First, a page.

So, according to you, "You don't have to look far to find evidence that the glue that binds us together is losing its grip.  Blame..." and you produce a laundry list of causes for the weakening of American social capital.  There are arguments to be made about the waxing and waneing of American social capital, evidence exists to support both a weakening and an invigoration.  Let me grant you a rather large point for the sake of argument:  if the glue that binds us together loses its strength and we slide into chaos as your classic media-sensationalized headline proposes, it will not be for any of the reasons you "blame".  It will be, rather, because American's have discarded their native virtue, their trust in God (which is at the root of their trust in each other), their belief in a civilization fundamentally different than any this world has ever seen.  Yes, I reference the idea that we are exceptional.  But we are being told far to often that we are not.  We are no different than Europe, than Tehran, than Bosnia.  Perhaps we are no different than 1939 Germany.  These countries all have experience with chaos in the face of  economic turmoil, hardship, volatility, booms and busts, persistent joblessness and a narrow path to financial independence.  America has a system, a culture, a set of values and beliefs that makes her exceptional.  But that social contract depends on a critical mass of Americans who still believe in such things.  I do not know if we will slip into chaos and social discontent but if we do, we can only blame it on ourselves for abandoning the morality, the system, the exceptional features of society and a government that made us great over the course of the last two hundred years.  We do not need "real change", we need real rededication.  I believe a vast majority (somewhere around 65 to 75%) of Americans believe exactly this.  The trick is to get them to stop listening to the 1% who claim to be the 99%.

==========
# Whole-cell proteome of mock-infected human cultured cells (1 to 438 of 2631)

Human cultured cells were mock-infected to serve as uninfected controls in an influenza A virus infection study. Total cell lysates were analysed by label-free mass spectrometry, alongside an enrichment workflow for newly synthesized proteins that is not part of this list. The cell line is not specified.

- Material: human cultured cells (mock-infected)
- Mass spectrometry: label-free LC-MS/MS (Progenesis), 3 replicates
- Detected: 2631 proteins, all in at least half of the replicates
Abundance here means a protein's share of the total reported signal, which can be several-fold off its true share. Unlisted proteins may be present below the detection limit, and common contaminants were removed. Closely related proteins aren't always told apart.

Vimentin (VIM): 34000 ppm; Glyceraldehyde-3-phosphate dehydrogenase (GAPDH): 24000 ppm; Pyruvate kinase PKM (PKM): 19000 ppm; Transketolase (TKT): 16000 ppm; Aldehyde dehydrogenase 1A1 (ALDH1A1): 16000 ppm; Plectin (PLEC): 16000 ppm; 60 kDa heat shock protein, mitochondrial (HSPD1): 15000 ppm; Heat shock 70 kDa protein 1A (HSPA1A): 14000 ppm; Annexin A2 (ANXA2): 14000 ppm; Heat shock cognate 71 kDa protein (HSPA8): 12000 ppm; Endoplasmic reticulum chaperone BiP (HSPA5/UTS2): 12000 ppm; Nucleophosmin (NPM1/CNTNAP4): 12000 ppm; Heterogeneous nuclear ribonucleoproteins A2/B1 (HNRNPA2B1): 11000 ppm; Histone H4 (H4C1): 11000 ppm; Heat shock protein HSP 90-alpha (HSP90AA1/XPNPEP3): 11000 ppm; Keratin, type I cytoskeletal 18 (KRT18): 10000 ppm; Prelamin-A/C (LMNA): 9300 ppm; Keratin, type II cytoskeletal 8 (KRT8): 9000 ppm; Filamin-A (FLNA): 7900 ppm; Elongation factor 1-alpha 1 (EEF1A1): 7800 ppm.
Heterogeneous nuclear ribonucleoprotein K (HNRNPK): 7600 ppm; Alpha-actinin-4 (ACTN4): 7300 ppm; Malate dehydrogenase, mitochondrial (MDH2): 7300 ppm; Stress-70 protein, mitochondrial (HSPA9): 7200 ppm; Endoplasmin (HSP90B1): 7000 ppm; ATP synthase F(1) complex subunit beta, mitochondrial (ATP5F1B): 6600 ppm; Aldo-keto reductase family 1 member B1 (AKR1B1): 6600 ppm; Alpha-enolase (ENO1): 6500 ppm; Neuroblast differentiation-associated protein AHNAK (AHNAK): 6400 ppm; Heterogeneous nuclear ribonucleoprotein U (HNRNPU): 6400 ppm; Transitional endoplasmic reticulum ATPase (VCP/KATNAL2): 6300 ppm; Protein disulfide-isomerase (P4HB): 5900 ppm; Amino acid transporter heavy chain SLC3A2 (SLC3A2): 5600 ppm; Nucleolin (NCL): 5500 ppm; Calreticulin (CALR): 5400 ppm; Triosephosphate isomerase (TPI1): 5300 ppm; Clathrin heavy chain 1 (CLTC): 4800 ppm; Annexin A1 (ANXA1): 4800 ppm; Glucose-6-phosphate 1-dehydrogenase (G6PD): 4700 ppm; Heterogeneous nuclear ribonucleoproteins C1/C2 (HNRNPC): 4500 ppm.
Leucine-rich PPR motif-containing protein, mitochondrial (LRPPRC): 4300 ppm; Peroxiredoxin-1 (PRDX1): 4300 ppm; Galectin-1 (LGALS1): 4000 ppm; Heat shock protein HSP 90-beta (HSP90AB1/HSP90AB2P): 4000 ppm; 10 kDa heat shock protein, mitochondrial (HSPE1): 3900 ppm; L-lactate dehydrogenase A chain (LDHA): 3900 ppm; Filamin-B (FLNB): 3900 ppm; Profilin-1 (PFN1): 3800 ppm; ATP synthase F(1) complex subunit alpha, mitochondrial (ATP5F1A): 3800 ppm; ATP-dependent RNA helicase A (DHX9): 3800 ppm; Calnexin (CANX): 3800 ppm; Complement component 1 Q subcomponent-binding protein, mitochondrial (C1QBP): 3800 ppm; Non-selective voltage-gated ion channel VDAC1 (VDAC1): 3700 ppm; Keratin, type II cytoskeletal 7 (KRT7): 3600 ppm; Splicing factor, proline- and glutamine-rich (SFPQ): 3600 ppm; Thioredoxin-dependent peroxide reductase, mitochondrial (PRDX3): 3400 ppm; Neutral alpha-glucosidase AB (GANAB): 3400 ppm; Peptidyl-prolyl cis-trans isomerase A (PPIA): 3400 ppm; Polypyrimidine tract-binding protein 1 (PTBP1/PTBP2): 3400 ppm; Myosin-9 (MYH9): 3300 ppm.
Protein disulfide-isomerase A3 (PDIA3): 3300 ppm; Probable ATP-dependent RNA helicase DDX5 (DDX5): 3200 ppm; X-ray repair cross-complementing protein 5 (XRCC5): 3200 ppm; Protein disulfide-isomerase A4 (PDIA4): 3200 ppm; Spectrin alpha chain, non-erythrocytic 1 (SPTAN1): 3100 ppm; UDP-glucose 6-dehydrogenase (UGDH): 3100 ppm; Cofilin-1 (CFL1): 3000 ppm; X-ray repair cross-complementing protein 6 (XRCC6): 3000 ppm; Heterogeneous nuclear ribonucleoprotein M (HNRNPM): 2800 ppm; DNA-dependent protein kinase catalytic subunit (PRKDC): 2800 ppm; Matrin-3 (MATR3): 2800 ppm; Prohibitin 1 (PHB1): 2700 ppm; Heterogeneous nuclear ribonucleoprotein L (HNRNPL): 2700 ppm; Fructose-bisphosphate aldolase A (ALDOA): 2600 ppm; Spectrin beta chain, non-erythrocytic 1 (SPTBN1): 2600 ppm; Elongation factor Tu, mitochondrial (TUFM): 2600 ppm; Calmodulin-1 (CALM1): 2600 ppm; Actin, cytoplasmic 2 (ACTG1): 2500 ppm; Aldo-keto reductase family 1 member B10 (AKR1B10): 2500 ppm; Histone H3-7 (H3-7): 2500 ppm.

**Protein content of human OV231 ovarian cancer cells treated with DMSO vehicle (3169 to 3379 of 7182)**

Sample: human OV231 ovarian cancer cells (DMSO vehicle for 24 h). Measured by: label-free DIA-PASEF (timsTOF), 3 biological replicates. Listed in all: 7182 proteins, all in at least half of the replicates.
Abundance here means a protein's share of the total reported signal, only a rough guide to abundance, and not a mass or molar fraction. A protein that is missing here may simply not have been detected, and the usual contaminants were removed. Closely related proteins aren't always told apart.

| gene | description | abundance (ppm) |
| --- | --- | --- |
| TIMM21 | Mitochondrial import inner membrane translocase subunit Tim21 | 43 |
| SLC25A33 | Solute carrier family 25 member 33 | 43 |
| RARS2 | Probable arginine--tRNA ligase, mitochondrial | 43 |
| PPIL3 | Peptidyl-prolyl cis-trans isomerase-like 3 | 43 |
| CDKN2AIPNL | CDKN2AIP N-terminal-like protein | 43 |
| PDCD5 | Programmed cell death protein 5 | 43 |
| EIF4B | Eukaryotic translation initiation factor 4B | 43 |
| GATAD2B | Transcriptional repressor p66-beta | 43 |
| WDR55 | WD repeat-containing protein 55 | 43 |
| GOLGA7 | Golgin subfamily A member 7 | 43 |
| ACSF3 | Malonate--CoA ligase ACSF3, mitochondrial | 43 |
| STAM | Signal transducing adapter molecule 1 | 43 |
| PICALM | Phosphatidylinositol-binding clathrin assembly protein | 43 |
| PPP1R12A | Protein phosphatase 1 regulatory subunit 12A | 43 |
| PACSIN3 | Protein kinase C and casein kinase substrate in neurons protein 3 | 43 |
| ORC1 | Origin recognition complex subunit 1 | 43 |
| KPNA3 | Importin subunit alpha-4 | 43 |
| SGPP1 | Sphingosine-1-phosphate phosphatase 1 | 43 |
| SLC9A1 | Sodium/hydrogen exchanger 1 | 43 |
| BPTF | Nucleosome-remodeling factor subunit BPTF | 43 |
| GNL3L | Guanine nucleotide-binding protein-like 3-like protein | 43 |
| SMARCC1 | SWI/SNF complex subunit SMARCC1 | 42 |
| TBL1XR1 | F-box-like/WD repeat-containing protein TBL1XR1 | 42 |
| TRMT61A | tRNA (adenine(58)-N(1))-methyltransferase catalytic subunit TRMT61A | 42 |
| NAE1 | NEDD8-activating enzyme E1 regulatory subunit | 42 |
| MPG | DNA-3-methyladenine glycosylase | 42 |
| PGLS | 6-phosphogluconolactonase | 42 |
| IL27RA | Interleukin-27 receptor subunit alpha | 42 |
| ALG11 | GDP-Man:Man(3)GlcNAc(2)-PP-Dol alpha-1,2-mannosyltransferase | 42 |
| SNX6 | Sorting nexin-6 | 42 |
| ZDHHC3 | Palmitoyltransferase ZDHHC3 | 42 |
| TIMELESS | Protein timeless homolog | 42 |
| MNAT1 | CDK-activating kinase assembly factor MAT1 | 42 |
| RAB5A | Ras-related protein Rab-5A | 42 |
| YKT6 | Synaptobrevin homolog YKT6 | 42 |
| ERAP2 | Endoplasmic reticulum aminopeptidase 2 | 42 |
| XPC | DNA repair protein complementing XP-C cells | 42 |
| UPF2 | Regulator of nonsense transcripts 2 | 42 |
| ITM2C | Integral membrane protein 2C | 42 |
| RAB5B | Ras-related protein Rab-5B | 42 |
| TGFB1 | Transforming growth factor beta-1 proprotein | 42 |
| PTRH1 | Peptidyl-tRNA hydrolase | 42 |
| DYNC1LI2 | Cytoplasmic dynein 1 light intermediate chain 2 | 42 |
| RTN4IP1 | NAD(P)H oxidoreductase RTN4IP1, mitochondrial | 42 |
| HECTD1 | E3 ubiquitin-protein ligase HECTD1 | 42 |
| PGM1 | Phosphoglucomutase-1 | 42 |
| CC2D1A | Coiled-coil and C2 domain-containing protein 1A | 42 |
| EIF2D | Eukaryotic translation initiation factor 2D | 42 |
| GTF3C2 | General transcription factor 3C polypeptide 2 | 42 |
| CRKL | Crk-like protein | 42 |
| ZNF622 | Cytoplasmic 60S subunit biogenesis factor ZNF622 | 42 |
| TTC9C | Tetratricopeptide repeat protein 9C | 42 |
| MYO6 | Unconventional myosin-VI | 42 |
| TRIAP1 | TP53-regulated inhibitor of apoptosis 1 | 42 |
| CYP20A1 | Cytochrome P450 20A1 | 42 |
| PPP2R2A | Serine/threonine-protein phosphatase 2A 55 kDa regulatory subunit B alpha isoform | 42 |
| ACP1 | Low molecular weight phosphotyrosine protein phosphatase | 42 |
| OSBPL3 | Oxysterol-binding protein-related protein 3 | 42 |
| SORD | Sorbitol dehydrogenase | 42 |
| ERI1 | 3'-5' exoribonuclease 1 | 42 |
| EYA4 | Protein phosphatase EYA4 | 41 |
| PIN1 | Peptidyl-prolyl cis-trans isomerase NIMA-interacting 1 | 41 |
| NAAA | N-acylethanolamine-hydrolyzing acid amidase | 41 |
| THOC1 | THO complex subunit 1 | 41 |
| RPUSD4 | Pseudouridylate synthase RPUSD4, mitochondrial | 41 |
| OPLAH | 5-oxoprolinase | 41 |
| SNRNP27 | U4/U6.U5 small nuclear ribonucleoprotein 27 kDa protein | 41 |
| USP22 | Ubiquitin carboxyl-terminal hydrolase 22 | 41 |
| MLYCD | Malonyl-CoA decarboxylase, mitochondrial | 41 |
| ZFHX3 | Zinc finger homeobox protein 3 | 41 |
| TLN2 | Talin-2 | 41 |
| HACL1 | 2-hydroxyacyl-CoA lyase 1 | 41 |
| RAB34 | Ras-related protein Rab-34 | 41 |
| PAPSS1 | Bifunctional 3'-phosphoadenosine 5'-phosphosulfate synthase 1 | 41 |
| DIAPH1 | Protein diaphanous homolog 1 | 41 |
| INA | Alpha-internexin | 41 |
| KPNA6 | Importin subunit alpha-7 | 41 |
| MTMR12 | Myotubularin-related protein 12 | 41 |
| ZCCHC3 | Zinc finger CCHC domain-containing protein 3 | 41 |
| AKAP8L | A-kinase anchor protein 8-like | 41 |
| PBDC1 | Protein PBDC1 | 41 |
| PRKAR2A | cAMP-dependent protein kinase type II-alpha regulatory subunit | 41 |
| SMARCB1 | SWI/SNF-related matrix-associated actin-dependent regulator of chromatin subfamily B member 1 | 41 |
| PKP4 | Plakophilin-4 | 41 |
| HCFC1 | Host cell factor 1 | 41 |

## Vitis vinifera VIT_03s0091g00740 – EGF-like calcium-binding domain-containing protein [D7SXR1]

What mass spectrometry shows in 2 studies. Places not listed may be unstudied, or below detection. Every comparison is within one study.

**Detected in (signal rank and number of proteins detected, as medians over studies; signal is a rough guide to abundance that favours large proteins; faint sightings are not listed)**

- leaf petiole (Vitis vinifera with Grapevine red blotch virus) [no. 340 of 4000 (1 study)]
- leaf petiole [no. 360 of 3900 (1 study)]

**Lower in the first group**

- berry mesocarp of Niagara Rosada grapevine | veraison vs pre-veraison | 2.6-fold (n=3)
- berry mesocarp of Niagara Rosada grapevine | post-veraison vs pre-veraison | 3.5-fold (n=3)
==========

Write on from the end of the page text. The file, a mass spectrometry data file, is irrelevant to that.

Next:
Friday, December 16, 2011